The relationship between encephalitis lethargica and influenza: A critical analysis
- Cite this article as:
- McCall, S., Vilensky, J.A., Gilman, S. et al. Journal of NeuroVirology (2008) 14: 177. doi:10.1080/13550280801995445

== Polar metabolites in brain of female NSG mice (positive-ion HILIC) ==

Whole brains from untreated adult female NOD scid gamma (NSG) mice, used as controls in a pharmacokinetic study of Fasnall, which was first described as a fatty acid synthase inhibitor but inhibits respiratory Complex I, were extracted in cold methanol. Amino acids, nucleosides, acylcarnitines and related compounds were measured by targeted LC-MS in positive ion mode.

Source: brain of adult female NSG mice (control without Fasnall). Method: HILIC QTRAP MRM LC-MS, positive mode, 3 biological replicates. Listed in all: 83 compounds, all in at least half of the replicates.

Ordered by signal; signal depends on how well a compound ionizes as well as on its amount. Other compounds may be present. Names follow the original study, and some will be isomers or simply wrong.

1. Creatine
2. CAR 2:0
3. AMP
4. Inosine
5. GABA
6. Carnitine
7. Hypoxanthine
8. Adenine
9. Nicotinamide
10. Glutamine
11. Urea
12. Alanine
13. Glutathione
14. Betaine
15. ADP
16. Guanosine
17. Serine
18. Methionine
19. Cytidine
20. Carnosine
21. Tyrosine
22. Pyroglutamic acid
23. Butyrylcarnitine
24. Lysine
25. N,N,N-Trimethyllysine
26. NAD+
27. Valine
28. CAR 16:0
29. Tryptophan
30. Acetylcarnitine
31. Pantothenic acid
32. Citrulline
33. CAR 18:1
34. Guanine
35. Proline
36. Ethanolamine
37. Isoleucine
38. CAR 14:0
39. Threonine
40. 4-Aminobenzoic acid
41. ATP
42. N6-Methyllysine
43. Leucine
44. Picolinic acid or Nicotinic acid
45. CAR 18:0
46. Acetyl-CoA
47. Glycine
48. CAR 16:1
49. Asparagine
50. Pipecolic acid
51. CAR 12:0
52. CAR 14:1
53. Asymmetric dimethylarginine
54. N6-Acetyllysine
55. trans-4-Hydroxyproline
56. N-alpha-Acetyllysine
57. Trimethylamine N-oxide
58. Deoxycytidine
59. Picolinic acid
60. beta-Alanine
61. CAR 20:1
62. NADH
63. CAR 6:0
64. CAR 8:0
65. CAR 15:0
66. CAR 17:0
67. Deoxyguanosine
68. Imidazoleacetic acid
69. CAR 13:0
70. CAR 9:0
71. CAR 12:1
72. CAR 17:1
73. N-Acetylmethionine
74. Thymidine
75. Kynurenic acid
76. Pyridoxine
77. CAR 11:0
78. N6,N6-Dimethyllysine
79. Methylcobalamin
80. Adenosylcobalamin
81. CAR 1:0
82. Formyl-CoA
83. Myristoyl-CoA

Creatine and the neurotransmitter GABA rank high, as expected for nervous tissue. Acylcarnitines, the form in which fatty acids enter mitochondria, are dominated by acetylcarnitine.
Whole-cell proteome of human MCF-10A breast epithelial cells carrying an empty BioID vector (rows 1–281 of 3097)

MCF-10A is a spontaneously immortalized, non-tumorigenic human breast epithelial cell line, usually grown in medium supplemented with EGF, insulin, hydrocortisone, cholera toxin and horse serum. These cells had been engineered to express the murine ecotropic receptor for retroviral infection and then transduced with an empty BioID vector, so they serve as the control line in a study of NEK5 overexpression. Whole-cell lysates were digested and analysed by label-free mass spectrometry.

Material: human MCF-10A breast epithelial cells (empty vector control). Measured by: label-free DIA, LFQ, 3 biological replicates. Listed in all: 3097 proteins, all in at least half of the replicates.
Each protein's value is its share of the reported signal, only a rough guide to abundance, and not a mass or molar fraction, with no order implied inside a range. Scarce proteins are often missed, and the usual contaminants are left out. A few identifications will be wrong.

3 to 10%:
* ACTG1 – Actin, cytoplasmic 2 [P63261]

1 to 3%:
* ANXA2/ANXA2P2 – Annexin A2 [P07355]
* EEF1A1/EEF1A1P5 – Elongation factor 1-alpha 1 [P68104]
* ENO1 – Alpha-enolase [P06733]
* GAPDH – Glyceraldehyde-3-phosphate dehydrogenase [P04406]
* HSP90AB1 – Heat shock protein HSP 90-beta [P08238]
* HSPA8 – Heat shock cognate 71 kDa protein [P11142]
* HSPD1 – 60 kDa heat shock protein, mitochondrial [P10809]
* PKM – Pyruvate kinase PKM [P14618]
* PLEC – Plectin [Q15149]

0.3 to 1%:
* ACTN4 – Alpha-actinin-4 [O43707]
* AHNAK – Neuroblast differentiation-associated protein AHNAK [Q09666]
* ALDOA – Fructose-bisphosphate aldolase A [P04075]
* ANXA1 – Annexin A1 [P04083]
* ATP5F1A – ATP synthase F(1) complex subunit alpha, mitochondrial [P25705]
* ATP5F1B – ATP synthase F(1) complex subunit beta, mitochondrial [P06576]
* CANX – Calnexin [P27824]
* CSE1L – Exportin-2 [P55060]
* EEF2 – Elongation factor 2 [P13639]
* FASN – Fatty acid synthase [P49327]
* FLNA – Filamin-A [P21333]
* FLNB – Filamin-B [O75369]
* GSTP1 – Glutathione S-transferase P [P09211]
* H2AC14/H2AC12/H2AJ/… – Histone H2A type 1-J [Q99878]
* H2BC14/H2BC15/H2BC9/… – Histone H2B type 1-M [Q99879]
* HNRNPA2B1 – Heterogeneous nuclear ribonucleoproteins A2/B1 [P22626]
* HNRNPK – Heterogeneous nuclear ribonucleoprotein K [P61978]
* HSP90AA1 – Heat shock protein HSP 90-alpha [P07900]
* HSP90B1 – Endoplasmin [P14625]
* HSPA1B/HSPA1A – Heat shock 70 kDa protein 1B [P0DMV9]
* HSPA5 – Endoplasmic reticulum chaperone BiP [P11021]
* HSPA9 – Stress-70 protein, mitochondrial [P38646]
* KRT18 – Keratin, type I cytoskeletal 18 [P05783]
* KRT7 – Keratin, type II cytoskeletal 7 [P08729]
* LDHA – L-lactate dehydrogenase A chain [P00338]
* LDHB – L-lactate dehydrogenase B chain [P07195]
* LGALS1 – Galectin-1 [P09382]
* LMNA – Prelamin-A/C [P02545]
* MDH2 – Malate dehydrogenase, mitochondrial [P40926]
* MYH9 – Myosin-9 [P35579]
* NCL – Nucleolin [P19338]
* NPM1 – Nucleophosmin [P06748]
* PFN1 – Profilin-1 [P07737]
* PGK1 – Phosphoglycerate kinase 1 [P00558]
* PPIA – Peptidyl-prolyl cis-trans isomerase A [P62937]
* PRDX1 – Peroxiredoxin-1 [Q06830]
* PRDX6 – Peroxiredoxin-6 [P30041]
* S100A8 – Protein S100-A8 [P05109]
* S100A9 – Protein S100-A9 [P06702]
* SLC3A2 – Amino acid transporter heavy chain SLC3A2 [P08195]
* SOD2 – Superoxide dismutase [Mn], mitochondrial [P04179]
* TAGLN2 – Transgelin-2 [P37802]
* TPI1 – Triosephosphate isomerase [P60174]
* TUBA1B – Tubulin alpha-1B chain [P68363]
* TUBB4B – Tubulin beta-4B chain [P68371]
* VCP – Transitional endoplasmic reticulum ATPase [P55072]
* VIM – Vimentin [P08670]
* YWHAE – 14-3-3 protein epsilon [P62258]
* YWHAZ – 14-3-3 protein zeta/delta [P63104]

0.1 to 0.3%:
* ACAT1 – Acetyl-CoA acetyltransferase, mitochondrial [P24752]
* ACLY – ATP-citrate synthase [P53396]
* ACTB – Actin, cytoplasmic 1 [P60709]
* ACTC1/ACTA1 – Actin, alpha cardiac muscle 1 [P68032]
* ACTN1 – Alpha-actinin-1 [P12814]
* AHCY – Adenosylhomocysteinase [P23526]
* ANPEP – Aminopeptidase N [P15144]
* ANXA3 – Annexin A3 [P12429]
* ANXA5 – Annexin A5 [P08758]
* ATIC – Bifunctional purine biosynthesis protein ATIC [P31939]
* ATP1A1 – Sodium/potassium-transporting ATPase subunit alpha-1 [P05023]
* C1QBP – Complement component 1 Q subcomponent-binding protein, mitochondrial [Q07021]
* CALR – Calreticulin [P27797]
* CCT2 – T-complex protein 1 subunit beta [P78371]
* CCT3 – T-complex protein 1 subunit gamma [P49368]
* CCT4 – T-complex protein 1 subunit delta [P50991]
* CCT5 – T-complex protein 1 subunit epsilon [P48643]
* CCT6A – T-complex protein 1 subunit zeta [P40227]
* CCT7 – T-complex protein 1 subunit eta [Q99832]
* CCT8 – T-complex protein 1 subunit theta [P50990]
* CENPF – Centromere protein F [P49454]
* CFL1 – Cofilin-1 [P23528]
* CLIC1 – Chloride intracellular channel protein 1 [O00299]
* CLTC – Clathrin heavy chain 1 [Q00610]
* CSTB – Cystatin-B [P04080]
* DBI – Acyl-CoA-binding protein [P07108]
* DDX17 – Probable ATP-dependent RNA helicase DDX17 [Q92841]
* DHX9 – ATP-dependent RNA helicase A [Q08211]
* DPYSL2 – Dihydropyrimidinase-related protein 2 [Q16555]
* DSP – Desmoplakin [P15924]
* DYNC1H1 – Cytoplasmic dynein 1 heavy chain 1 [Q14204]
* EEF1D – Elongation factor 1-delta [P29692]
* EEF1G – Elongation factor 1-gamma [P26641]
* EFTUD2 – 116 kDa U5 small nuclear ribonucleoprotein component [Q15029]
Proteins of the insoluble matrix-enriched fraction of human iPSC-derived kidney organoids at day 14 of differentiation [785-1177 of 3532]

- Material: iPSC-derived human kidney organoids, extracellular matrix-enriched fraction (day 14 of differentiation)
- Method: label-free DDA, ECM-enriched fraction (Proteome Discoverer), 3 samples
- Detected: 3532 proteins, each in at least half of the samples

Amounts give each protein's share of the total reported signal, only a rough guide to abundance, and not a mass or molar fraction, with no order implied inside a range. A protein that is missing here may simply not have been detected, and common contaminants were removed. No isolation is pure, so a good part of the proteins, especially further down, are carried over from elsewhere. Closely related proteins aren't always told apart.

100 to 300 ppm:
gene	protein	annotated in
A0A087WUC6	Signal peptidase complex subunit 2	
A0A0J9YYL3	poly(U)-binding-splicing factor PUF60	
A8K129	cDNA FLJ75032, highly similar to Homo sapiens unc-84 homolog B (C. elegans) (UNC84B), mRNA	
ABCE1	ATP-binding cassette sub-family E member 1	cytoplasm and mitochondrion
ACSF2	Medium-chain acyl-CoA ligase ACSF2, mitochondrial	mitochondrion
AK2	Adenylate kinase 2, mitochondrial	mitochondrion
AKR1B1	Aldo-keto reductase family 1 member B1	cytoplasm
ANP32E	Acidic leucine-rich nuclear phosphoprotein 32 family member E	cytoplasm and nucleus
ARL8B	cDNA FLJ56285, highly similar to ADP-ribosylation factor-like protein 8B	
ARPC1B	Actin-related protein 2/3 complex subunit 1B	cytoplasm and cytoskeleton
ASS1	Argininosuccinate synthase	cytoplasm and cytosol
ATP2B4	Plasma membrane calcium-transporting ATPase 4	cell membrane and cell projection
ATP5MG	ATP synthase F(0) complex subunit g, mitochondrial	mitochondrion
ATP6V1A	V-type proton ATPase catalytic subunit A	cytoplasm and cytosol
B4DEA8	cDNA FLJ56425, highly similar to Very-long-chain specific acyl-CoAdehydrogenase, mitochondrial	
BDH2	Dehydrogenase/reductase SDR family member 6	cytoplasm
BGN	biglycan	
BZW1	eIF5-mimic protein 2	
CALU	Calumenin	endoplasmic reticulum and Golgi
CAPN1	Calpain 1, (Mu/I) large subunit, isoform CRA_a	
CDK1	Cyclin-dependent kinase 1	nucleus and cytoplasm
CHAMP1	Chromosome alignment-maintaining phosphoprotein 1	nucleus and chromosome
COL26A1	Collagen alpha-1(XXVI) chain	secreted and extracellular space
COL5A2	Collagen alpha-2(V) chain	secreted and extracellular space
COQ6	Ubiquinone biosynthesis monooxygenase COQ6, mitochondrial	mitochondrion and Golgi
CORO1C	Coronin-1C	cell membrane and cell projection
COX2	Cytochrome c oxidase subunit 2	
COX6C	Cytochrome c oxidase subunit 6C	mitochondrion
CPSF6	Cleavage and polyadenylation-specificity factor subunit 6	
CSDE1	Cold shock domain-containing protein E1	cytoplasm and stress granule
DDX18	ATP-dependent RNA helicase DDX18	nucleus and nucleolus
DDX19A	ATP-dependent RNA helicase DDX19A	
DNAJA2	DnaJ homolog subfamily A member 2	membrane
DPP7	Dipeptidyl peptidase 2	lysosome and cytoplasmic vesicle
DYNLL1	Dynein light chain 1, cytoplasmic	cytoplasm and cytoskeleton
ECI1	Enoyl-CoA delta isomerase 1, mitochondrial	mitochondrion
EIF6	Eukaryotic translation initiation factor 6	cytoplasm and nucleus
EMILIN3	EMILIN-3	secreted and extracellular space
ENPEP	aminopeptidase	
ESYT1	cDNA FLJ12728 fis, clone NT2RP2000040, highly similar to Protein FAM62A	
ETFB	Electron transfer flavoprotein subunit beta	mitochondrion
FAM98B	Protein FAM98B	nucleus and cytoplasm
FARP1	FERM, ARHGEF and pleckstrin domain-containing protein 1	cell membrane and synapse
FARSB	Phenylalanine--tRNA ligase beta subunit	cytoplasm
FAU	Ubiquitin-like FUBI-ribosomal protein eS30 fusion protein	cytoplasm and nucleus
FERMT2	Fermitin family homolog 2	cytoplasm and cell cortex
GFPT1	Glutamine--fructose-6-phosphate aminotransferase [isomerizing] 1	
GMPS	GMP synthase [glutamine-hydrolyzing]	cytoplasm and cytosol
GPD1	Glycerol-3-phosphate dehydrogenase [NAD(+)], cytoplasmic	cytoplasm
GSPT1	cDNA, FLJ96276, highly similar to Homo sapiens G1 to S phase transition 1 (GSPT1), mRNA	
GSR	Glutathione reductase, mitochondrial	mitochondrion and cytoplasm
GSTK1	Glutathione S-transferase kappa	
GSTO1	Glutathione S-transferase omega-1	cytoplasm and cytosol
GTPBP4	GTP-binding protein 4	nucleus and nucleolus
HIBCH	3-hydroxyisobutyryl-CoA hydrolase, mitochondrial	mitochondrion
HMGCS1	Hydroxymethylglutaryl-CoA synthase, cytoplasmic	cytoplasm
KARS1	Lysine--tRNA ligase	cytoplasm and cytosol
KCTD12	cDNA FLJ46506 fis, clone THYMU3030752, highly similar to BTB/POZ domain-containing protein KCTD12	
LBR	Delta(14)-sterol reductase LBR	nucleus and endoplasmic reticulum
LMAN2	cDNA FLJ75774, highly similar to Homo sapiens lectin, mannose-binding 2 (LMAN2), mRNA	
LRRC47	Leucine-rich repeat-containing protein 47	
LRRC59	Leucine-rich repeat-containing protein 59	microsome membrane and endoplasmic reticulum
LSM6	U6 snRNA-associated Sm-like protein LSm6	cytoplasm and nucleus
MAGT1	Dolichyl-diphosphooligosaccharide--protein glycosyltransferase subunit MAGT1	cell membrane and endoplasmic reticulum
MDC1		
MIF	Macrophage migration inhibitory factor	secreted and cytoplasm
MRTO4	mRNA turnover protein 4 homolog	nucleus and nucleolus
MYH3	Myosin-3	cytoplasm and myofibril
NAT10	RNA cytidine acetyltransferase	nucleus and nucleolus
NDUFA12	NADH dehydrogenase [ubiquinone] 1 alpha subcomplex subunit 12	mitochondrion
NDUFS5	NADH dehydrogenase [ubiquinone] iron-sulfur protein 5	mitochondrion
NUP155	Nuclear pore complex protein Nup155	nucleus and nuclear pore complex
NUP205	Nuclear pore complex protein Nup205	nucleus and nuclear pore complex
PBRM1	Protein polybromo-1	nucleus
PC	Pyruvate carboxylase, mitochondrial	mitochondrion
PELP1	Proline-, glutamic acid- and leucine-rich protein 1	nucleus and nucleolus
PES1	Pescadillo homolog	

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Since encephalitis lethargica’s (EL) prevalence in the 1920s, epidemiologic and clinical debate has persisted over whether EL was caused by, potentiated by, or merely coincident with the Spanish influenza pandemic. Epidemiologic analyses generally suggest that the disorders were coincidental. Beginning in the 1970s, modern experiments on archival brain samples mainly failed to confirm a direct relationship between influenza and EL. These experimental studies have technical limitations, e.g., the appropriateness of antibodies, polymerase chain reaction (PCR) primers and controls, and the extreme paucity and age of available material. These factors render the case against influenza less decisive than currently perceived. Nevertheless, there is little direct evidence supporting influenza in the etiology of EL. Almost 100 years after the EL epidemic, its etiology remains enigmatic, raising the possibility of a recurrence of EL in a future influenza pandemic.